The most talked-about story of the young 2019 golf season has been the changes to the Rules of Golf, more specifically the changes to golfers’ ability to putt with the flagstick in when on the green if they so choose.
The results and opinions regarding the rule change tend to vary from golfer to golfer, but Edoardo Molinari, the brother of reigning Open Championship winner Francesco, decided to enlist the help of three pros at his golf academy to inject some fresh science into the debate.
Previously, Dave Pelz’s 1990 study has been the most cited reason for putting with the flagstick in, and Pelz wrote a follow-up to his study earlier this month saying, “The test results were conclusive: you will hole a higher percentage of putts when you leave the flagstick in,” adding later in the article, “even though balls have changed since my testing, holes and flagsticks have not, and the ‘energy-loss’ effect will still win the day.”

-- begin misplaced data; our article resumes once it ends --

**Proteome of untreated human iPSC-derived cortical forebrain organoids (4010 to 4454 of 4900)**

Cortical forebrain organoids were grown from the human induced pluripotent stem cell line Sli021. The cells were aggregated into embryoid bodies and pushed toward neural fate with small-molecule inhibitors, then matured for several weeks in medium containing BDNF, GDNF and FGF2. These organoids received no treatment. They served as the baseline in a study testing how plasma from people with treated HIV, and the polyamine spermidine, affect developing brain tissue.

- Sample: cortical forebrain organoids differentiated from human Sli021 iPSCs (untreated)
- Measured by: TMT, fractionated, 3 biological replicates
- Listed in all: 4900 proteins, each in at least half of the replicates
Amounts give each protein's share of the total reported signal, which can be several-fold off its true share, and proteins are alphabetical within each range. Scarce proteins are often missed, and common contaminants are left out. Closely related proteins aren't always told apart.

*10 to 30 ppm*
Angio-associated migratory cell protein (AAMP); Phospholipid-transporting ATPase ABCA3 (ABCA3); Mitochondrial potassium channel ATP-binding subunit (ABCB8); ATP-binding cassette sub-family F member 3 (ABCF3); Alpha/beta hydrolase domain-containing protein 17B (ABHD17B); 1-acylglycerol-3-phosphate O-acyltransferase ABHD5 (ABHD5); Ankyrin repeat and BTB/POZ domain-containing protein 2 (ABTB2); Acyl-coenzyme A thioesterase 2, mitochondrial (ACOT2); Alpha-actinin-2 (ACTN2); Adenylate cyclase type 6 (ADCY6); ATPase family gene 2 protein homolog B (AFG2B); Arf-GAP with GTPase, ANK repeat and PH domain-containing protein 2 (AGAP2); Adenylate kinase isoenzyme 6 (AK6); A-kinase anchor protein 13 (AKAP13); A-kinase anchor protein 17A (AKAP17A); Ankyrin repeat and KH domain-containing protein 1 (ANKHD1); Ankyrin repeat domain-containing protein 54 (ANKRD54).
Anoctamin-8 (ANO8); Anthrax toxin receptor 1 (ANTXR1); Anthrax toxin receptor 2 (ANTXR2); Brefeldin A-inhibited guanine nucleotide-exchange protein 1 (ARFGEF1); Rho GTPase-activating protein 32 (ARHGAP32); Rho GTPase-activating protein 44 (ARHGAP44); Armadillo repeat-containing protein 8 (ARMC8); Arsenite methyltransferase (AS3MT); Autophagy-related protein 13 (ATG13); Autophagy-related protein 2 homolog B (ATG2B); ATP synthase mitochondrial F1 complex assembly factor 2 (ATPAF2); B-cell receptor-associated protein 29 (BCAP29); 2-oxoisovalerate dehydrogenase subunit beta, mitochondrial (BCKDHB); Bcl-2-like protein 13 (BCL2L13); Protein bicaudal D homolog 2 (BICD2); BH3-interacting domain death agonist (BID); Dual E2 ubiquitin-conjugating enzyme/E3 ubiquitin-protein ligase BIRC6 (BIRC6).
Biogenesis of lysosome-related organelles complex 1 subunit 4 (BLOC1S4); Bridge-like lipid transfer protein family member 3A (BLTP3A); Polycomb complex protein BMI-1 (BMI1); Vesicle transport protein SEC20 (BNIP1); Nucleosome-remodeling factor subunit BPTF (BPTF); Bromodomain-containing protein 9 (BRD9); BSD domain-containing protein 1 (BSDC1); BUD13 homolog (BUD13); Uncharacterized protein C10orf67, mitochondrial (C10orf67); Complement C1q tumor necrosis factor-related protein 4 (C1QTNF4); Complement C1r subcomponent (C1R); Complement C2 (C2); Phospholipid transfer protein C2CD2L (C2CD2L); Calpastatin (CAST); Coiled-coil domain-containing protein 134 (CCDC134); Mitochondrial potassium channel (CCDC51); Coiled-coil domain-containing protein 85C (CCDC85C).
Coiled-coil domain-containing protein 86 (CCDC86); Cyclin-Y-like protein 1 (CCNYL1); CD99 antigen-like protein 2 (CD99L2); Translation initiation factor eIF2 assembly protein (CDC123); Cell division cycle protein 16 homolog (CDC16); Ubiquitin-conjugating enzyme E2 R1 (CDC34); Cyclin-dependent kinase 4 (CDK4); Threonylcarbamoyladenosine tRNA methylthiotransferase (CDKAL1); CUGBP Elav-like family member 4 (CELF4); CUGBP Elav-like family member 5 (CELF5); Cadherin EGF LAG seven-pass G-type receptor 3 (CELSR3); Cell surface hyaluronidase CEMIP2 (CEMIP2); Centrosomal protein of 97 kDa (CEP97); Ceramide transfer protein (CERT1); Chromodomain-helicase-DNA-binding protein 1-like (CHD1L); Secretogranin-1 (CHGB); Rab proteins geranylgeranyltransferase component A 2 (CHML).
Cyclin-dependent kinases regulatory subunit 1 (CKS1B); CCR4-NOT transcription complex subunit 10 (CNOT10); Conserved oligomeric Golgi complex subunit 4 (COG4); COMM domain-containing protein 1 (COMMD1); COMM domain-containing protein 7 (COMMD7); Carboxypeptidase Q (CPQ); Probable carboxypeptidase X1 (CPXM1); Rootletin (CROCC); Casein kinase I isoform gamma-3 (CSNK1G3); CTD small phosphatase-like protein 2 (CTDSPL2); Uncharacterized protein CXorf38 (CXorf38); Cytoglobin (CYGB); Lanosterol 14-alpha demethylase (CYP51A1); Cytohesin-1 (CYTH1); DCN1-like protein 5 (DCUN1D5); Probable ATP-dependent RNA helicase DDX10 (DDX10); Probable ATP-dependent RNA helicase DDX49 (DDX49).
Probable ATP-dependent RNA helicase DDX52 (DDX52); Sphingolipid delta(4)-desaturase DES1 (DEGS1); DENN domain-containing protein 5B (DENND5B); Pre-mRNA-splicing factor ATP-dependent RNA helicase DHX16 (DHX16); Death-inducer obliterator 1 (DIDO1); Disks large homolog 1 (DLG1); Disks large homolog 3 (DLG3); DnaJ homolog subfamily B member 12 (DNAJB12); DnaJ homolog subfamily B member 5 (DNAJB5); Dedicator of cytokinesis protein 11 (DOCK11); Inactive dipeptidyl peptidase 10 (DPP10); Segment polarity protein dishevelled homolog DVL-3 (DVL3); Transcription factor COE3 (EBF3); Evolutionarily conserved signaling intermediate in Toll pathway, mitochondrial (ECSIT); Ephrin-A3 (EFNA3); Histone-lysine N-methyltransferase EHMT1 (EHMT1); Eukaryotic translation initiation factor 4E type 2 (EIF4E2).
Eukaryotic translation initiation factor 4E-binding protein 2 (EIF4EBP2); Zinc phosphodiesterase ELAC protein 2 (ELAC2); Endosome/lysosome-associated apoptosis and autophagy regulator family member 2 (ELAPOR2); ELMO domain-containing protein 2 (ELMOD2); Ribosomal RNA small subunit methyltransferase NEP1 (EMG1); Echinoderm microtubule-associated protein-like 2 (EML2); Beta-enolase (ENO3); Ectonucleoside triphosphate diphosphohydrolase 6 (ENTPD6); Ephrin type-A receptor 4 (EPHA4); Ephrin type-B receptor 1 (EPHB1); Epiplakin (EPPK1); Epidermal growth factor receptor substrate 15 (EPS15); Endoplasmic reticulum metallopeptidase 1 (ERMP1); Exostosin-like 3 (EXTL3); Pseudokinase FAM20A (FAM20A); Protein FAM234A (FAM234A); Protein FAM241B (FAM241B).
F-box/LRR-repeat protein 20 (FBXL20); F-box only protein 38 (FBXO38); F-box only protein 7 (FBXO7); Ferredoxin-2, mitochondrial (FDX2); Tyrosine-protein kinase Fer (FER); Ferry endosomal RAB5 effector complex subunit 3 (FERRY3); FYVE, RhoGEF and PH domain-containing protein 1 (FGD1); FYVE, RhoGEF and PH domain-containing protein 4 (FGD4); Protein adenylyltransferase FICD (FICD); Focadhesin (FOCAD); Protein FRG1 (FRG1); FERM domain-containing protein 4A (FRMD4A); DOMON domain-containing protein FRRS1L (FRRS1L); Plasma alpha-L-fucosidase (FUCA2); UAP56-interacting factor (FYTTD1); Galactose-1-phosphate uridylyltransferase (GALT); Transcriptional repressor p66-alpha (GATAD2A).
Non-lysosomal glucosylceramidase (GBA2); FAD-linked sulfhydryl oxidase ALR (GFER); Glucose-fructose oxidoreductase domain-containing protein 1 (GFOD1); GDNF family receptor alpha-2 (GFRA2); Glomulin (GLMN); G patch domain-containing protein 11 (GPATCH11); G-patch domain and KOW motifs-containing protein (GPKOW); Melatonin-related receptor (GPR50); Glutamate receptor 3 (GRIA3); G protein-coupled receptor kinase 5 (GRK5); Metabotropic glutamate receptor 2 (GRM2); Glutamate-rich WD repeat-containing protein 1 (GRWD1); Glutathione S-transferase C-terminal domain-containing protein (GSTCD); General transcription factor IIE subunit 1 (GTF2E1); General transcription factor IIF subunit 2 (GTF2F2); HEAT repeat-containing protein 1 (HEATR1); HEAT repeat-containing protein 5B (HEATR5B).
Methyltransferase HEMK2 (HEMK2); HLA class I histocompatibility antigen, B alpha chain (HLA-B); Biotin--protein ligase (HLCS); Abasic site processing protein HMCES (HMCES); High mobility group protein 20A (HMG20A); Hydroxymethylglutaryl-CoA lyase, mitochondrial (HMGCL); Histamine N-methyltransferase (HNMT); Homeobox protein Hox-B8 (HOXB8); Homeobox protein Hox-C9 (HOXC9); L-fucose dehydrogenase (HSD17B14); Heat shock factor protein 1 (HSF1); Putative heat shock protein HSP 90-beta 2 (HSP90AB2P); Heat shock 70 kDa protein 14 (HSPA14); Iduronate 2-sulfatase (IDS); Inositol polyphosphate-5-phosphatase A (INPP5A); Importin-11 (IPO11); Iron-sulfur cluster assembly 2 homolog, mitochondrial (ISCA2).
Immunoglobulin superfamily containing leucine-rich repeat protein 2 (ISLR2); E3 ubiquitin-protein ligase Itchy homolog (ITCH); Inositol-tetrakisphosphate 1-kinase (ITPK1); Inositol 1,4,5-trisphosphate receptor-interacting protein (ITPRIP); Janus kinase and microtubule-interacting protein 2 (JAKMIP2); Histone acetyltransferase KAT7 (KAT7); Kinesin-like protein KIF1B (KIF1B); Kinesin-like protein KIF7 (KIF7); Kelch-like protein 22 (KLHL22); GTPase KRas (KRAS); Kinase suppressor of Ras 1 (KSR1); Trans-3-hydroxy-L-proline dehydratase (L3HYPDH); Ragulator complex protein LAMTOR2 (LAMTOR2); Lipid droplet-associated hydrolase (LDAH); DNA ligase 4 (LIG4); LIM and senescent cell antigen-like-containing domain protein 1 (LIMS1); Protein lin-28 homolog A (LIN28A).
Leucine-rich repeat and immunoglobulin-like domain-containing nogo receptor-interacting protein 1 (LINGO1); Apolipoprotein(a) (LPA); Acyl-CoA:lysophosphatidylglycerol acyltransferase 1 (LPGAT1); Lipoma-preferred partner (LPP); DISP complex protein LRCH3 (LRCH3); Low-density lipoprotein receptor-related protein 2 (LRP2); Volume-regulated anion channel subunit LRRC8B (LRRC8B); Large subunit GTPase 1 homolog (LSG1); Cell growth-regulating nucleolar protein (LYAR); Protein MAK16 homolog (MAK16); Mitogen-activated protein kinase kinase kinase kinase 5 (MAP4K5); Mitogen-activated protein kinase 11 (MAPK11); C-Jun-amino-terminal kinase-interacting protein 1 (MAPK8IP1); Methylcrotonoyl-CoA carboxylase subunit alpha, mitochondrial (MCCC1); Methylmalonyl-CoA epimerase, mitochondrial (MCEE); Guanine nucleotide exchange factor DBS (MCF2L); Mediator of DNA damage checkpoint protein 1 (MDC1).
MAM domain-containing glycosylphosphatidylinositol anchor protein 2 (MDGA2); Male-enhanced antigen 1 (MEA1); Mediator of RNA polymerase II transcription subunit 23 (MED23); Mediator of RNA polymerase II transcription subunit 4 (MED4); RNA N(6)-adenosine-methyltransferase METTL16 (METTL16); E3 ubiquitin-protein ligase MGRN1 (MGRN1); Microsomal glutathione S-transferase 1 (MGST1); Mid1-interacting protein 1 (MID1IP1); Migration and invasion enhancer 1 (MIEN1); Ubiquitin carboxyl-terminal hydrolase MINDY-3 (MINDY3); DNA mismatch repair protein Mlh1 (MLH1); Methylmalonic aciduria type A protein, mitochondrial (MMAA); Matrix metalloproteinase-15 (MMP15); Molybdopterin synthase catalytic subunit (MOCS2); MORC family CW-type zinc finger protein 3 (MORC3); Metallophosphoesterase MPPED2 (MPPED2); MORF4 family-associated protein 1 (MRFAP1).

Pelz encourages golfers to test the theory themselves, which is exactly what the Edoardo Molinari Golf Academy did on Friday.
“In the last few weeks, a lot of talk has been made about the new ‘flagstick’ rule which now gives you the option to leave the flag in when playing a shot from the green,” the EMGA’s caption read. “Bryson DeChambeau last week in Hawaii left the flag in quite often. We wanted to make sure what is the best choice for your own benefit!
“So three pros from our academy spent the last day on the 18th hole at Royal Park I Roveri testing the two options using using different speeds and entry lines.”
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Three different speeds (slow, medium, and fast) and three different lines (center, touching the flagstick, and grazing the flagstick) were tested 100 times each, and the pros came to some interesting results considering what has been accepted as fact following the Pelz test.
Here are the test results from the EMGA side-by-side.
The results were mixed. Putts hit with dying speed that fall into the center of the cup have no advantage or disadvantage as it pertains to having the flagstick in or out, but the two other speeds show noticeable and beneficial practices.
For putts that would hit the back rim of the cup, taking the flagstick out provides a distinct advantage for pulling the pin — 73% vs. 45% when hitting the flagstick and 38% to 14% when grazing the flagstick.
Conversely, for putts moving at a fast pace entering the hole, keeping the flagstick in is the best option — 100% to 81% on center putts and 7% vs. 0% on hitting the flagstick.